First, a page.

With my palm pressed flat against the trail, I look up through my blurred vision to catch a flash of orange hair. Familiar. I want to recognize it but the smoke in my throat won't let me. "Pull through it, Roux," Renit encourages. He grips the side of my face in his hand. If the last thing I see is his face then I'll be fine with that. As long as he returns to the capital, alive and well.

As I heave, Renit uses the rest of his strength to clamp his hands around my waist to pull me against him as the light leaves my eyes and that blurry figure steps forward. He's stopping me, not to kill me but to protect me from what I might do next. My boots dig into the dirt, kicking, as I scratch at my neck to release the air inside. Pressing my back against Renit's chest is the only place I can go and he grips tighter onto me to avoid screaming out in pain from what my movements are doing.

Renit's shouting is all I hear. He wraps around me—we've gone back in forth in protecting one another. Within the souls of the people standing around, he's attempting to stop the arrows and any other powers that might attack. If this orange haired man with the fire was hiding in the trees, there's no telling who else is here.

This is it, this is the end. There is nowhere else for me to go and my freedom, as quickly as it arrived, is now locked behind a titanium door. I hate myself for not being able to do more. I should be able to do more but my body is weak. The only thing I have going for me is the power of ground and it would have protected us. Trust ruined this.

All of this came because I had to start a fight. We wouldn't be here if it wasn't for that. This could have happened under better terms and I would have fought my way out—for us.

As my eyes roll into the back of my head and Renit whispers reassurance in my ear, the fire power finally seizes inside my throat. I can breathe again. Renit's shouting is convincing enough to force them to stop. Beheadings, brutal beatings, and murder had to be in the mix of his threats. I grip onto his good knee and breathe heavily to catch my breath, only to find it clouded with smoke and Renit's blood—it's dripping onto me. Yet he doesn't let go. I don't want him to.

Their faces come to light just as the closest attacker, the man with the fire, steps forward with his sword. He braces his hands on his knees and squats down to face us, a gentle cocking of his head being the only sign of emotion he wants to show. "Please," I beg. Tears cloud my eyes and blur him again but that orange hair…I've seen it. "Take me instead, don't kill the prince."

The man's voice is low and I let out a strangled sob at the sound of it. "We're not going to kill you, Roux. Cooperate and we won't do anything."


He's alive.

I'm flooded with so many emotions—fear, joy, anger, and relief. I want so badly to wrap my arms around him and remind myself of Arego but he's speaking too quiet so only the two of us can hear. At the sound of my name leaving the man's lips, Renit's arm tightens around my waist. Those blue eyes stare back at me with such relief that I'm alive and they crinkle into a smile, the show of happiness underneath the shield he's created.

I give Renit a look, silently telling him to follow my lead, and he watches me cautiously. "If you don't kill the prince, we'll go willingly," I confess loud enough for everyone to hear.

"You'll have punishment to face for killing one of our own," another attacker snaps. An older man, he steps forward with his bow and points it directly at me.

"We'll discuss that later," Bren orders. "If you want to get caught on this trail, then do it. But we have our prize so let's move out, shall we?" I'm taken back by how official he sounds. Is he running this entire operation? Whatever this operation is.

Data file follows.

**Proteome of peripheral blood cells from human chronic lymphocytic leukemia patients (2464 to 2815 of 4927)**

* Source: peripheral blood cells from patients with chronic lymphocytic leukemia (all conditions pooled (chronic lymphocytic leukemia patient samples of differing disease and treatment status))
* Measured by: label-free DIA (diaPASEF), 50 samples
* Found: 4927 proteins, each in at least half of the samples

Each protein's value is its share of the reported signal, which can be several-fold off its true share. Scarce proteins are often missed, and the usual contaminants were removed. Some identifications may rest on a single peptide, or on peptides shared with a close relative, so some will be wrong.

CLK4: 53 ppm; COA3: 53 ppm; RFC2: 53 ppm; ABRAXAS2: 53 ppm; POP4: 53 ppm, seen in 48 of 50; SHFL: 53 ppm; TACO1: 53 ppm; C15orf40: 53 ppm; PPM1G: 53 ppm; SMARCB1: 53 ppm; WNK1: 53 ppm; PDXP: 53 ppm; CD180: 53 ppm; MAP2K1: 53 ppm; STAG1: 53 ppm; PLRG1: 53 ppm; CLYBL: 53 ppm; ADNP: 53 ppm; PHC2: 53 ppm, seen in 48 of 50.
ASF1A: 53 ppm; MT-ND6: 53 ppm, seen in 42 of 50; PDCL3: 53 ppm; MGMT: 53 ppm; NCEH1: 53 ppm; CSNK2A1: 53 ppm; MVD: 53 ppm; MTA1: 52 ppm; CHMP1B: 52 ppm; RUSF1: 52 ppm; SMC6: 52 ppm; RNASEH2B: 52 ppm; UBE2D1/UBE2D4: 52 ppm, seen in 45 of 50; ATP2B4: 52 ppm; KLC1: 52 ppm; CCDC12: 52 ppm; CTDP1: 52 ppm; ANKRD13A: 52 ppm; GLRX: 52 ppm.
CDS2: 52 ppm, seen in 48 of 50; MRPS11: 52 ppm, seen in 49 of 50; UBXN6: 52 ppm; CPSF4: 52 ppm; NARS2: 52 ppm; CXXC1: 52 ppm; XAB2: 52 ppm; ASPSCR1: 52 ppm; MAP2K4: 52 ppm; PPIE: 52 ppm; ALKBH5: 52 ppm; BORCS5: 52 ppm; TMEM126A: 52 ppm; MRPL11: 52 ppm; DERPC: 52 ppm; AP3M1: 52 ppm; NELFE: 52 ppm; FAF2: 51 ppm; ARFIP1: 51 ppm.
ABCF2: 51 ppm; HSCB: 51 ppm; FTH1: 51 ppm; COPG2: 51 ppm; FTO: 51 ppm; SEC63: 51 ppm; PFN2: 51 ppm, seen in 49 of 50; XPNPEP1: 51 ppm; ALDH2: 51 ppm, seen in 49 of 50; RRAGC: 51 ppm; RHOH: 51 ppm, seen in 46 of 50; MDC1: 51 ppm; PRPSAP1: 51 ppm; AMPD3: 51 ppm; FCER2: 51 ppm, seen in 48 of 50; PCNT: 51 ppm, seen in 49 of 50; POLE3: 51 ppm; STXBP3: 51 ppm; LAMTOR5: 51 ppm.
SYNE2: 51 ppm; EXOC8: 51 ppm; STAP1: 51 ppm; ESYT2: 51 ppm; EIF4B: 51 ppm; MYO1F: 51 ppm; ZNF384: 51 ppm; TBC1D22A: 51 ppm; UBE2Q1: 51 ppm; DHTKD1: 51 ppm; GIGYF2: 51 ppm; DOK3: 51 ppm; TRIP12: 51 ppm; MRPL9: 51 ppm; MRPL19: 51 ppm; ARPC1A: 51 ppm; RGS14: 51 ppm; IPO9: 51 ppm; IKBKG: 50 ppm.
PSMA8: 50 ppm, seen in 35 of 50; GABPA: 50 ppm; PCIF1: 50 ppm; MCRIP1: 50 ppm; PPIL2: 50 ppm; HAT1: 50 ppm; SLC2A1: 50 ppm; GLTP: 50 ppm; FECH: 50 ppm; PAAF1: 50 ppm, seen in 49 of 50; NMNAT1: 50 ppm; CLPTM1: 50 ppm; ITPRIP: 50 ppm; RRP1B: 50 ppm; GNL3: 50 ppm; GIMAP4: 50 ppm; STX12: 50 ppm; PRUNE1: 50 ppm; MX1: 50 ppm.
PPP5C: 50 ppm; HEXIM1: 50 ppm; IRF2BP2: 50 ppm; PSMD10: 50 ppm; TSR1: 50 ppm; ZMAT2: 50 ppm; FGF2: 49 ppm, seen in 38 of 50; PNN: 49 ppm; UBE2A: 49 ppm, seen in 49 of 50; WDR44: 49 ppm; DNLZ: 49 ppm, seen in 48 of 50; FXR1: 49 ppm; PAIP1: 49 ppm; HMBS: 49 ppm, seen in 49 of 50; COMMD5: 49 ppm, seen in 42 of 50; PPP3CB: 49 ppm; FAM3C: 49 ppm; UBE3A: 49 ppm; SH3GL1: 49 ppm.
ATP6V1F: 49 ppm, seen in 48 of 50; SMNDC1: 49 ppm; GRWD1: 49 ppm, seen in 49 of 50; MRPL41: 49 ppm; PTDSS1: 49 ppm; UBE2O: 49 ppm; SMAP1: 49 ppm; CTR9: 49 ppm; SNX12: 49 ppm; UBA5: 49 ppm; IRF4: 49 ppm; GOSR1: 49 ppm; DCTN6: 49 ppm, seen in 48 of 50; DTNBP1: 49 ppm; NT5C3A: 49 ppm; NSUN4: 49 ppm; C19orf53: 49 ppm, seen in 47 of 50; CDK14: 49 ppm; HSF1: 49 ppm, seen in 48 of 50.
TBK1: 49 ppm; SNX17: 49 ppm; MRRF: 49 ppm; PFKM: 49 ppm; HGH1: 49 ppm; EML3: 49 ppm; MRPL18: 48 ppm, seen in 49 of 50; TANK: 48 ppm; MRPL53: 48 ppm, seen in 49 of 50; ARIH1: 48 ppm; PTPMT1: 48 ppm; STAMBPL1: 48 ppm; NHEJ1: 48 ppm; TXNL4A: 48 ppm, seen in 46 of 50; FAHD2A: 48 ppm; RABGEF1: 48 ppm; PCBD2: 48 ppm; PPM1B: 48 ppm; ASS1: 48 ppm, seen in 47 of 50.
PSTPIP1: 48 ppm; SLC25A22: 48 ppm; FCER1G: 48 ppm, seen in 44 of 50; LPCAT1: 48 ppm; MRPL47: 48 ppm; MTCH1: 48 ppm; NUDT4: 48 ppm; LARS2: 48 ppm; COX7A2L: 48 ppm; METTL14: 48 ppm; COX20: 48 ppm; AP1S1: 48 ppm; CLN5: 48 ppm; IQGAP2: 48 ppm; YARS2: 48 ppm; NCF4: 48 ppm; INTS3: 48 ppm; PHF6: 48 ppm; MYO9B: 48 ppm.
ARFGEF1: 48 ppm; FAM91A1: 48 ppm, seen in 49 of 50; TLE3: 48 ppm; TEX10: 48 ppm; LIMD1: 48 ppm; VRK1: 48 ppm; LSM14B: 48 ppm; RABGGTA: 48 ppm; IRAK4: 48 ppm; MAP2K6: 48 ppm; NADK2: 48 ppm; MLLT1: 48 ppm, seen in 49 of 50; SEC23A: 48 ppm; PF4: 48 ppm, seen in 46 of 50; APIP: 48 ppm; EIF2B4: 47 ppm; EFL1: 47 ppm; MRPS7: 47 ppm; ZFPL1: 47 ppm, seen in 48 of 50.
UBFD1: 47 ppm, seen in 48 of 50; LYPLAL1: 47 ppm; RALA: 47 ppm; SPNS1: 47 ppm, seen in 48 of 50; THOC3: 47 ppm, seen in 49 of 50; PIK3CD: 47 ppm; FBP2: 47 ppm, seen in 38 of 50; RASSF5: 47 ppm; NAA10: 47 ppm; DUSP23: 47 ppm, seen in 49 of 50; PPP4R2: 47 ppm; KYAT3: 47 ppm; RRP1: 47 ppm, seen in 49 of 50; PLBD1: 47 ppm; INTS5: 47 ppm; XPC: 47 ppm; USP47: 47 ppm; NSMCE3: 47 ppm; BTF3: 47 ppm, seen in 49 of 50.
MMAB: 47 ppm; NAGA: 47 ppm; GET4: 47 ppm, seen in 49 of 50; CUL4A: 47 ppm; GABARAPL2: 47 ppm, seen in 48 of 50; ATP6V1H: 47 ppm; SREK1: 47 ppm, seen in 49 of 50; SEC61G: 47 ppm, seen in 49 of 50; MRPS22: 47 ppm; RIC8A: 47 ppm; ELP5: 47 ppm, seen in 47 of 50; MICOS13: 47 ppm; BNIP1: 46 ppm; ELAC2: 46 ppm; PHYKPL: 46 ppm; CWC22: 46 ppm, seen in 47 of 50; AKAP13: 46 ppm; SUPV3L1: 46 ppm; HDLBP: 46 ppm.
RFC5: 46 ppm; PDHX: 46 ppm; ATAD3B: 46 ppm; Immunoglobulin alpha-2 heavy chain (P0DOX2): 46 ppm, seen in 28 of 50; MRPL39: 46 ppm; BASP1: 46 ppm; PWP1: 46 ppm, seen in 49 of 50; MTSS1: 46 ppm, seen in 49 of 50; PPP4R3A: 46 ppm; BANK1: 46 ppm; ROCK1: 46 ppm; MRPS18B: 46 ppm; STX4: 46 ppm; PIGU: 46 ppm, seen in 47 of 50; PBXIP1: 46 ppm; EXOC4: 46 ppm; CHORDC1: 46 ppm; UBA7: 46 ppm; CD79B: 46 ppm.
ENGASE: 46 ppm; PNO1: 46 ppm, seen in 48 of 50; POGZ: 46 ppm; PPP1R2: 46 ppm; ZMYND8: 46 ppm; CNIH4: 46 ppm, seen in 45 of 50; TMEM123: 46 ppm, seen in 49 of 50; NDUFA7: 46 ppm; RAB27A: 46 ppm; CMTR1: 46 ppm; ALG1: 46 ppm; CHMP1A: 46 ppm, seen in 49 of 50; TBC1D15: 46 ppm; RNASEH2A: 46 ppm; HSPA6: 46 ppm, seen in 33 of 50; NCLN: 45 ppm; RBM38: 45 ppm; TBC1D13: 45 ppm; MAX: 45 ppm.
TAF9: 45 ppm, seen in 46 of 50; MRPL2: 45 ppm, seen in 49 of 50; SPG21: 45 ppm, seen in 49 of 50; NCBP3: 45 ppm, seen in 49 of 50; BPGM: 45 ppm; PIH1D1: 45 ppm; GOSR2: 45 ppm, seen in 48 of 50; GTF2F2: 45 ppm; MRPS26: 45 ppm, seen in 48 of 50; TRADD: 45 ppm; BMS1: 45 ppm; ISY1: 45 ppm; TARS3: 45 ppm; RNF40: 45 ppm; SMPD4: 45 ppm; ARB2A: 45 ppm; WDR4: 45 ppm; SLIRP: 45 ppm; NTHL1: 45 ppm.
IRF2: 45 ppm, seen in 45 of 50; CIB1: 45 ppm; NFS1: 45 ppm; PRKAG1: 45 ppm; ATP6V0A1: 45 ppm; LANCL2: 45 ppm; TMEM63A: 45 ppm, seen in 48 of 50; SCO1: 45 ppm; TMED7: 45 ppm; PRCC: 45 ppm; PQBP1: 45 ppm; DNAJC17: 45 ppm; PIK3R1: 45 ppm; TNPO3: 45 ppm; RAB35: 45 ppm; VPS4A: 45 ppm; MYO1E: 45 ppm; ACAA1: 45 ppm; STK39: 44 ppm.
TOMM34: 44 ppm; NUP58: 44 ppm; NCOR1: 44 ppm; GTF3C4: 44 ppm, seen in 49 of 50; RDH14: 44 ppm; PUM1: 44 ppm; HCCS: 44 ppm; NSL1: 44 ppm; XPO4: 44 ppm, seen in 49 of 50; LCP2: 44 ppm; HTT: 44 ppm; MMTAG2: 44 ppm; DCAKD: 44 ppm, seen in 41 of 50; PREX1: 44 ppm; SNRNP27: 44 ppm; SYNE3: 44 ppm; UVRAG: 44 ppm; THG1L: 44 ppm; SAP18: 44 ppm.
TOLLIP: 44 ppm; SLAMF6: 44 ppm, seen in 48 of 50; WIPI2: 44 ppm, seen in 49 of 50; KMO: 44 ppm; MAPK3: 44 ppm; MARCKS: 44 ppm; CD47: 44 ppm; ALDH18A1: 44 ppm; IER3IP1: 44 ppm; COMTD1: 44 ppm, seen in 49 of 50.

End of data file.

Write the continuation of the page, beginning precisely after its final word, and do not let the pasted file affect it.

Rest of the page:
Renit grabs my arm. His face is turning a deadly shade of pale. "Roux, this isn't smart. Run and leave me," he whispers.

"She won't be running, prince." Bren sneers at Renit and I glare at my best friend without question. Even I didn't know where my priorities had gone but now I know—they belong to Renit. My oldest friend looks between the two of us with a question in his eyes and something cold casts over his visible features.

The prince is my future. And Bren knows.

His eyes dart to the arm around my waist, tightly holding me, and the ring on both of our fingers. The last thing Bren understood was that I was seized by a witch of storm and taken to the capital with my family. He doesn't know the fate of my parents or Celestine and when he finds out, Renit will receive more than a glare.

I turn to my prince. "Can you stand?" I'll scream at Bren later for even thinking of hurting him.

"They're rebels, they'll kill you and use me as bait. You need to leave." Renit grips onto my wrist and forces me to look into his eyes. I've never seen such fear.

I lean to the side and kiss him on the cheek, close enough to his ear. The female archer groans in annoyance.

Renit's hand tightens on my wrist, not in rage but in surprise. I pull away just enough to whisper, "Remember what you asked of me at our engagement celebration? We'll protect this kingdom and always find a way back to each other." His nostrils flare with the realization that I'm not going to listen. I ignore Bren's shadow casting over us. "You asked me to stay by your side until the end of our existence. That is what I am going to do and no matter what you say, I am not going to leave."

He huffs a shaken breath and nods. "Fine."

I take both of his arms and he winces as the arrow in his shoulder plagues every movement. Again, I'll scream at someone later. Renit stands but leans on me for support as the wound in his thigh is bleeding through his pants. While Bren clamps shackles onto Renit's wrists followed by my own, I glare at him.

I glare because I thought him to be dead and here he is, threatening to kill me and my betrothed. My childhood friend leads us forward, towards a prison wagon disguised to look like bushes on the side of the trail. We should have been more careful. I should have been watching for any movement or anything out of the ordinary. This is my fault.

My stomach churns with fear but I'm too busy helping Renit inside to vomit. This is it. This could be the end for both of us—if not one. But I know one thing more than all, is that I will go down fighting, protecting my heart that belongs to the prince.